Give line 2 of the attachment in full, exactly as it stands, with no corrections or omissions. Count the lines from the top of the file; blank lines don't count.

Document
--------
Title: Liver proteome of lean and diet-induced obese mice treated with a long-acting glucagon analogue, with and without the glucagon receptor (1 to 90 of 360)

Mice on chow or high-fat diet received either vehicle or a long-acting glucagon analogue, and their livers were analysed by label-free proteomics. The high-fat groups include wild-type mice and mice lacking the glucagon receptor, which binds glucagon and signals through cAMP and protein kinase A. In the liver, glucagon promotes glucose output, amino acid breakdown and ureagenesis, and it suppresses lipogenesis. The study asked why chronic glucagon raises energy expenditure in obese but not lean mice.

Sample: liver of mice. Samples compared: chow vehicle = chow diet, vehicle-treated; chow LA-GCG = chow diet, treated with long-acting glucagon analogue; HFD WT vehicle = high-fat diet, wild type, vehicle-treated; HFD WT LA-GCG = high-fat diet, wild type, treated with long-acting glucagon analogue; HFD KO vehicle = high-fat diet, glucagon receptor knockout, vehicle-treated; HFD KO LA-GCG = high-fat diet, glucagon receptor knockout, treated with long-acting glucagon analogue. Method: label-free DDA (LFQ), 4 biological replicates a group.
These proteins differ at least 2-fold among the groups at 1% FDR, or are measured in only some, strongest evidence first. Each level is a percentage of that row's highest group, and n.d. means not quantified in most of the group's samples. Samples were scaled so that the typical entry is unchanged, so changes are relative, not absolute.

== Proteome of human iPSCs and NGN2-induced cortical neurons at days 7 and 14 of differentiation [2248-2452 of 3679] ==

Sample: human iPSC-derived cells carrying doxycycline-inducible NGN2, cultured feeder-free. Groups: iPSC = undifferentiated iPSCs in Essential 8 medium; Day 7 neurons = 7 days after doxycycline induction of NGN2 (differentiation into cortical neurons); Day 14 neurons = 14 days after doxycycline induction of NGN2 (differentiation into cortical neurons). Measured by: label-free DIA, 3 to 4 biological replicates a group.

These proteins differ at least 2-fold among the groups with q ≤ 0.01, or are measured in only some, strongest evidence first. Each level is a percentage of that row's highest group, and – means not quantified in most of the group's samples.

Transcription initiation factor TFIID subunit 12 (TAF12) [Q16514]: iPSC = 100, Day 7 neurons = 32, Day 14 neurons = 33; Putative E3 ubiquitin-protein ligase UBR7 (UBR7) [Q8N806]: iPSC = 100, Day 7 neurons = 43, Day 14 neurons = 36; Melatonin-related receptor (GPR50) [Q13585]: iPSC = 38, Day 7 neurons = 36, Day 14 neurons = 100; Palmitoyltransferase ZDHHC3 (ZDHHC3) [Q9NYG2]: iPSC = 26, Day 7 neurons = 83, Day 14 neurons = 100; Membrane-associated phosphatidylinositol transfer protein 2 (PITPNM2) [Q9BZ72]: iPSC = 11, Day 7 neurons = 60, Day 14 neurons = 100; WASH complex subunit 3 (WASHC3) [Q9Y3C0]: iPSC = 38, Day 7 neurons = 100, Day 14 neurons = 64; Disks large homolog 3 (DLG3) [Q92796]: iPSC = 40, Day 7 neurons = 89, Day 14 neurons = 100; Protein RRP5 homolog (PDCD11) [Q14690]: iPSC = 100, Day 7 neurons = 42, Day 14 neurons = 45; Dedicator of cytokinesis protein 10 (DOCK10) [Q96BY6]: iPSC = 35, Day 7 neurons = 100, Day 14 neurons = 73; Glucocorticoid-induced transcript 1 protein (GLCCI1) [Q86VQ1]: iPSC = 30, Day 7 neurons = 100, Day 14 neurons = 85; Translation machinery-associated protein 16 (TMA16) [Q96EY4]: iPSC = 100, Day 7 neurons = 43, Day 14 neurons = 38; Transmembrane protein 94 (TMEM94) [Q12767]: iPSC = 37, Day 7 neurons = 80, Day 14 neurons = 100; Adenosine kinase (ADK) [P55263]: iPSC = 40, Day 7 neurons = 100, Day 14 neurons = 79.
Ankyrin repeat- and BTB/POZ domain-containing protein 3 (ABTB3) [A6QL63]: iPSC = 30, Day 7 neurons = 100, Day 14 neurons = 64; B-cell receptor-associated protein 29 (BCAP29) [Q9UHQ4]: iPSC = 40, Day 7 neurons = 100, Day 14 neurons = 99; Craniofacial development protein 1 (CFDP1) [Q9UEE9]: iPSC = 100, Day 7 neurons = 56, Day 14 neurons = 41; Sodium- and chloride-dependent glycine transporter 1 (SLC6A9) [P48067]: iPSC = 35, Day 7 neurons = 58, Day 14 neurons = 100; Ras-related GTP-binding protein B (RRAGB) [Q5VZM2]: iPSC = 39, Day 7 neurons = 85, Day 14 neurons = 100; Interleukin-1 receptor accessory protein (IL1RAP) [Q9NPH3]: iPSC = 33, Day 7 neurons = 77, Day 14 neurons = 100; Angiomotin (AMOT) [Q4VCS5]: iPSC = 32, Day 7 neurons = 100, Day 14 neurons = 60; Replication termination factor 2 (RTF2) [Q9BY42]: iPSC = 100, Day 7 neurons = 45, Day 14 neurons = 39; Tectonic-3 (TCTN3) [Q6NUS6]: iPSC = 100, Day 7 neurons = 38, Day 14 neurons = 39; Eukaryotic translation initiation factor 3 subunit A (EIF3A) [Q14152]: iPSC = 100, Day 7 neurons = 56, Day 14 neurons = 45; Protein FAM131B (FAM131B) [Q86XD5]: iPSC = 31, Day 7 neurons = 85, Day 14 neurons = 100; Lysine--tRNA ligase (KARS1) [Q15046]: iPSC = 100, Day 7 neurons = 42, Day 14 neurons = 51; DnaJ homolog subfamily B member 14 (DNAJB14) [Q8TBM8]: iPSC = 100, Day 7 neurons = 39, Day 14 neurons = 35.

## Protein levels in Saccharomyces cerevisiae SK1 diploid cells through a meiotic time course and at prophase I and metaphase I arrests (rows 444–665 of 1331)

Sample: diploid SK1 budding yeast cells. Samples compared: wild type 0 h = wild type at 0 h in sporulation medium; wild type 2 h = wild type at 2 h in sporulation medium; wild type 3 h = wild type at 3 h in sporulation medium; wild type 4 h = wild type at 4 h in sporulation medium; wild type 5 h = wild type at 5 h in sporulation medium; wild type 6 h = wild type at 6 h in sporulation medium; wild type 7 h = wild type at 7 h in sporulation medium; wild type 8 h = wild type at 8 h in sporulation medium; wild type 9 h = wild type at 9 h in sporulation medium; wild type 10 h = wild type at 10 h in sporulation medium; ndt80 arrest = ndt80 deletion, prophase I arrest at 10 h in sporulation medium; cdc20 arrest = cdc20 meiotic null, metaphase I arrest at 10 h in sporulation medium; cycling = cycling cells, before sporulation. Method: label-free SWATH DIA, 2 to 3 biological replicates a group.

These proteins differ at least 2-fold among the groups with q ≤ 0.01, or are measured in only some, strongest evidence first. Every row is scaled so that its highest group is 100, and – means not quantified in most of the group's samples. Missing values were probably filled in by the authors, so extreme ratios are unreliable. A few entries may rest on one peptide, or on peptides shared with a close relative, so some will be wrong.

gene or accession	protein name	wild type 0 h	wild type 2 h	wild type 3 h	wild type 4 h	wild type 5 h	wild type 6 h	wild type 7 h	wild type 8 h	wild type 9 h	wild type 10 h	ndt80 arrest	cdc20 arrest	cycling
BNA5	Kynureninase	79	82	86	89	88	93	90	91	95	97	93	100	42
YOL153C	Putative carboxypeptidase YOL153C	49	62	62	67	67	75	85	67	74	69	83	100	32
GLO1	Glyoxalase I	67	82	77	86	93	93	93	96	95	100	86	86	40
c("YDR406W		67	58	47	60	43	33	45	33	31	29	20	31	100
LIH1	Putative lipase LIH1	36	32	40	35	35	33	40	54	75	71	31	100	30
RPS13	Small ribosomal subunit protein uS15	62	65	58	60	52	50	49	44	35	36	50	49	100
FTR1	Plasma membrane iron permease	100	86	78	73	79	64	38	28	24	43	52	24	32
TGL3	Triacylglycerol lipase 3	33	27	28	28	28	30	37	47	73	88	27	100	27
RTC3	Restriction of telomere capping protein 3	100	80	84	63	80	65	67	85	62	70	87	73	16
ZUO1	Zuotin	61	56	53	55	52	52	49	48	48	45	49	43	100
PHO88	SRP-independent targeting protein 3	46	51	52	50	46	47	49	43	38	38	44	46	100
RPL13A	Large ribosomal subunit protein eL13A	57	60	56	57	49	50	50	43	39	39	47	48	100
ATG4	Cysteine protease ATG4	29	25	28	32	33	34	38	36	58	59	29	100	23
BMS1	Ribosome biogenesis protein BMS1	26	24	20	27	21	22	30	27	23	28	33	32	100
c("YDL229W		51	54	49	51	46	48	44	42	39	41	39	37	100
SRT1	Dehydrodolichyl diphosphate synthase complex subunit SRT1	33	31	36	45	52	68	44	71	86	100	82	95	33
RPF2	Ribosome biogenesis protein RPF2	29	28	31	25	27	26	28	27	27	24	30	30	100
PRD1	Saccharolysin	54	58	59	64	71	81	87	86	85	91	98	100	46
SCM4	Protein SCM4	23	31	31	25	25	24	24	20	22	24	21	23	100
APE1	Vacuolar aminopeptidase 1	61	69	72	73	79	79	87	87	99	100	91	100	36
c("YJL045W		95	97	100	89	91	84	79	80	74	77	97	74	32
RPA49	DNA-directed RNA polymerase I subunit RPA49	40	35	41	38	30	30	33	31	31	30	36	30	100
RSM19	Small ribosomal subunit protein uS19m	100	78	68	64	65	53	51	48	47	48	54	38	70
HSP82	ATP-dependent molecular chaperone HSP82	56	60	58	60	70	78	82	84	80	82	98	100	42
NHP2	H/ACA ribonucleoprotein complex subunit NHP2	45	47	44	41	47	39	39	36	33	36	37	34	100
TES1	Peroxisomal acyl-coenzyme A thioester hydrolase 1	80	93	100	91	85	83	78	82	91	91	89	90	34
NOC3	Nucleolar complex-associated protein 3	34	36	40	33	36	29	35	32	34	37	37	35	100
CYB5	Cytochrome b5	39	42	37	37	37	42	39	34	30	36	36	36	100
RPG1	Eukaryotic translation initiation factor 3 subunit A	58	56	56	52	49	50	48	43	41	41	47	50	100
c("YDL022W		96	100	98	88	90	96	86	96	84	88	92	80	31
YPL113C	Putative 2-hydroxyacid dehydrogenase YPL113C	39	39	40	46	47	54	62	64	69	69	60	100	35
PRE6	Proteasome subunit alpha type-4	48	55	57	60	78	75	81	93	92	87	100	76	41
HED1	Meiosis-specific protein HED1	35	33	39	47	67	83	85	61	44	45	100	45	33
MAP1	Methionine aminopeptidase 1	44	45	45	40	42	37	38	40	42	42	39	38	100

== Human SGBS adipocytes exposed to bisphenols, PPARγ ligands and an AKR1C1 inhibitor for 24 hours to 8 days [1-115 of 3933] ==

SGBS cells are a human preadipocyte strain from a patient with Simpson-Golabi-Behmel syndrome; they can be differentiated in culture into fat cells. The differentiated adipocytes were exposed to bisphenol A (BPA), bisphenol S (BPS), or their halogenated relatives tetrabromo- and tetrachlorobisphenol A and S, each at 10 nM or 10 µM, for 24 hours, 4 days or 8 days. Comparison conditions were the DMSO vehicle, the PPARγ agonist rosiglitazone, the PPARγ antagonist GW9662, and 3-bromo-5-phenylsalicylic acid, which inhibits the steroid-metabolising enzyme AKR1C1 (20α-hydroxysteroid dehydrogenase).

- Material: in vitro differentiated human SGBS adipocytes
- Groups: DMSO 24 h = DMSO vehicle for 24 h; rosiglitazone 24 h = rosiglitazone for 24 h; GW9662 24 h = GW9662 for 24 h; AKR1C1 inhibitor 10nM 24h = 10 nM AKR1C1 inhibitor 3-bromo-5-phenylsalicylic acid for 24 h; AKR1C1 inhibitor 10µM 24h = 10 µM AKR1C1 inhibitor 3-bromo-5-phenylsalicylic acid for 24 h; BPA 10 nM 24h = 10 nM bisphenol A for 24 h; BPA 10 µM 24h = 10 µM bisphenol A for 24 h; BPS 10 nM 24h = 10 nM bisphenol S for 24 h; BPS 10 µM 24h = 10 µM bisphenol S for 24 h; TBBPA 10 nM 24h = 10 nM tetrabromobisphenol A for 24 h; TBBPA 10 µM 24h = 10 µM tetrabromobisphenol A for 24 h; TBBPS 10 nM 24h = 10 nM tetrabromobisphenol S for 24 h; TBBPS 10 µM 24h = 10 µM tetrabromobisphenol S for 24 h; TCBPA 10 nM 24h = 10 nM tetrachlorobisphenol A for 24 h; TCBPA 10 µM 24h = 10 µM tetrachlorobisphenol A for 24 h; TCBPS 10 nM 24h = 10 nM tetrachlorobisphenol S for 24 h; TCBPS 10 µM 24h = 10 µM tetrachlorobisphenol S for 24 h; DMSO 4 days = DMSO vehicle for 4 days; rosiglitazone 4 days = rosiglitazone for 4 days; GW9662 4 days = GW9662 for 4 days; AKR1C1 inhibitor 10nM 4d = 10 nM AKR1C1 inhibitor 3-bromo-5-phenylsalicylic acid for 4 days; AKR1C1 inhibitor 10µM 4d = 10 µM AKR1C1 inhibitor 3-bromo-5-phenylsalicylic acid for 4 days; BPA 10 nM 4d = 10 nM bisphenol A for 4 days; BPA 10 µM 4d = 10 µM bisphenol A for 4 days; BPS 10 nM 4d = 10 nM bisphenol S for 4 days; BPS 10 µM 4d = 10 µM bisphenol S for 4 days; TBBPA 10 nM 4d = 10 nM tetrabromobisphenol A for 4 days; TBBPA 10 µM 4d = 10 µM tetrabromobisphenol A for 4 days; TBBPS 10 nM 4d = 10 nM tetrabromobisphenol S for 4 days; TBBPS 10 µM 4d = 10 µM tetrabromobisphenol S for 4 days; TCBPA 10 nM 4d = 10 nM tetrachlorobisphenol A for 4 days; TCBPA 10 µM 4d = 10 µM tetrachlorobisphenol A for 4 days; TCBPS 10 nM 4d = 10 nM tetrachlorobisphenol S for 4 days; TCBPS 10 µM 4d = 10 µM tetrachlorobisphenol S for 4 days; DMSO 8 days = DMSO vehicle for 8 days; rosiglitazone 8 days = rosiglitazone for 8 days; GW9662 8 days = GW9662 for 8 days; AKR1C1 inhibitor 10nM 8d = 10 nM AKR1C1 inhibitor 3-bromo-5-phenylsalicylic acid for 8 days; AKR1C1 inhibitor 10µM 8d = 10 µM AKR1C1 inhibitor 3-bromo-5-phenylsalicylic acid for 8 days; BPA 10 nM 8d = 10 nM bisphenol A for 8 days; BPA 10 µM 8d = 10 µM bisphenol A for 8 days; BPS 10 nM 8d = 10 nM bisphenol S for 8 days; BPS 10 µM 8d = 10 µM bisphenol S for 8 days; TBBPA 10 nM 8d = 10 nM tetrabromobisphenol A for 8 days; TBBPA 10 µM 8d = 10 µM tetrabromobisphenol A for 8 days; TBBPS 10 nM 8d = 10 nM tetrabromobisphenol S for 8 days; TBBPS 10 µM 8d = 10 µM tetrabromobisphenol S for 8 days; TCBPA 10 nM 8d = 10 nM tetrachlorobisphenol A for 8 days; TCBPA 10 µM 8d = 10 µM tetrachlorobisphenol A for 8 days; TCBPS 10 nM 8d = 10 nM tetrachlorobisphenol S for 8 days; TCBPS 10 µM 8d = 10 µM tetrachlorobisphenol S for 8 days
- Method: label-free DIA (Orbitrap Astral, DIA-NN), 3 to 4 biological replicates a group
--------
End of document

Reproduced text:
Mice on chow or high-fat diet received either vehicle or a long-acting glucagon analogue, and their livers were analysed by label-free proteomics. The high-fat groups include wild-type mice and mice lacking the glucagon receptor, which binds glucagon and signals through cAMP and protein kinase A. In the liver, glucagon promotes glucose output, amino acid breakdown and ureagenesis, and it suppresses lipogenesis. The study asked why chronic glucagon raises energy expenditure in obese but not lean mice.